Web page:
GREENWOOD – Greenwood Public Library has added two new pieces of cutting edge technology to introduce to the Greenwood area.
Library Director Dani Rein purchased a Flashforge Adventurer 3 Lite 3D printer and a Cricut Joy from Amazon after receiving funds from the Friends of the Library organization. Rein said with the 3D printer, she hopes to teach children and adults in the area about 3D design.
“It kind of uses your critical thinking skills to be able to picture something, and make it three-dimensional,” Rein said.
While she is unable to host events currently because of the pandemic, Rein plans to have classes twice a month related to 3D design starting this summer. She said masks will be required and there should be enough space in the library to safely social distance. There is a possibility of one-on-one classes for 3D printing as well.
“I think the 3D printer will be a really cool incentive to the kids designing a toy, and then they can print it out and build it in real life,” Rein said. “There’s also files online that they can grab too. If they’re not great at designing, they can just grab stuff online.”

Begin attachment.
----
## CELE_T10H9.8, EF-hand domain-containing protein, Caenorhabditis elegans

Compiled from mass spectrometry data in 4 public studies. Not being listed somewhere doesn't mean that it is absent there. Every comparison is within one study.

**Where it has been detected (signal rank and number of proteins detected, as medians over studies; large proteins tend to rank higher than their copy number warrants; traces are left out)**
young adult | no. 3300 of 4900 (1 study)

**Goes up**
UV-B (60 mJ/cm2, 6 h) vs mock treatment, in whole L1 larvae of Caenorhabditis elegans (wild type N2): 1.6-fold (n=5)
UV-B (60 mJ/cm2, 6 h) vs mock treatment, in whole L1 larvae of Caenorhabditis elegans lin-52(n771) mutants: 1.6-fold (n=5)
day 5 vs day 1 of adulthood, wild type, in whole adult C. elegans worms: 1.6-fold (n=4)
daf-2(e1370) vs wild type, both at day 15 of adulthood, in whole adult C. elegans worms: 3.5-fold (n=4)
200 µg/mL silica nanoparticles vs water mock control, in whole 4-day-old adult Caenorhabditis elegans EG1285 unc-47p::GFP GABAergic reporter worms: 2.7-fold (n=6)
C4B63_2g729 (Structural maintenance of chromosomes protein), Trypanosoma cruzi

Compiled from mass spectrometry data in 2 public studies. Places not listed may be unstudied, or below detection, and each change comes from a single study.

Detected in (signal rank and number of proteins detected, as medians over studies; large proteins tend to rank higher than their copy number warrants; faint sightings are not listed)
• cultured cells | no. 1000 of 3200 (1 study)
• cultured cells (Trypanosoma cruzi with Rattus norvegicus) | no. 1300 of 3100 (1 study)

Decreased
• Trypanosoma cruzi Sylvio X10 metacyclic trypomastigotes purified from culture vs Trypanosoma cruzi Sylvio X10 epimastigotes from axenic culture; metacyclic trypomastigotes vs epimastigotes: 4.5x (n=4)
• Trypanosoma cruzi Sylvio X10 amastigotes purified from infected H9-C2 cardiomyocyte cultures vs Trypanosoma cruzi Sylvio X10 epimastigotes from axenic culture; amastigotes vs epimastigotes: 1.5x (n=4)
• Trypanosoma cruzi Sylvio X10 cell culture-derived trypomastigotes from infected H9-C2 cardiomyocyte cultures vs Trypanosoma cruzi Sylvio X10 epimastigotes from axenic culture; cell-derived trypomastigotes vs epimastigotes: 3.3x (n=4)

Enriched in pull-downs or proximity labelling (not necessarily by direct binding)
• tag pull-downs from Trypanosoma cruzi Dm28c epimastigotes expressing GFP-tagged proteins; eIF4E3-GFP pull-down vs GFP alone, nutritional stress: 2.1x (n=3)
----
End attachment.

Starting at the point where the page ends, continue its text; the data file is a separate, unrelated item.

Rein said she also will have Cricut classes, but they would likely be bigger classes. The Cricut Joy can be used for card making, scrapbooking, t-shirts and labeling amongst other things.
“It’s going to be really practical for the library,” Rein said.
Not only is it beneficial for the public, but also for the library itself, Friends of the Library President Sheri Buck said.
“(Rein) can be able to do bulletin boards and different things and just make (the library) look nice,” Buck said.
Rein said both machines will be free for the public to use, but did set certain guidelines. Library patrons can use the printer once a week for a two-hour long session. She said if a patron wants to make something bigger they need to reach out to her directly or provide their own filaments, which is the plastic used to make a 3D print.
In order to use the Cricut machine, users will have to provide their own material.
Buck said she hopes the machines will bring in more patrons.
“I am all for improving and for people to come into the library,” Buck said. “That might draw some kids in there.”
Rein said the machines and the library itself are also available to residents of surrounding communities like Waverly and Ashland.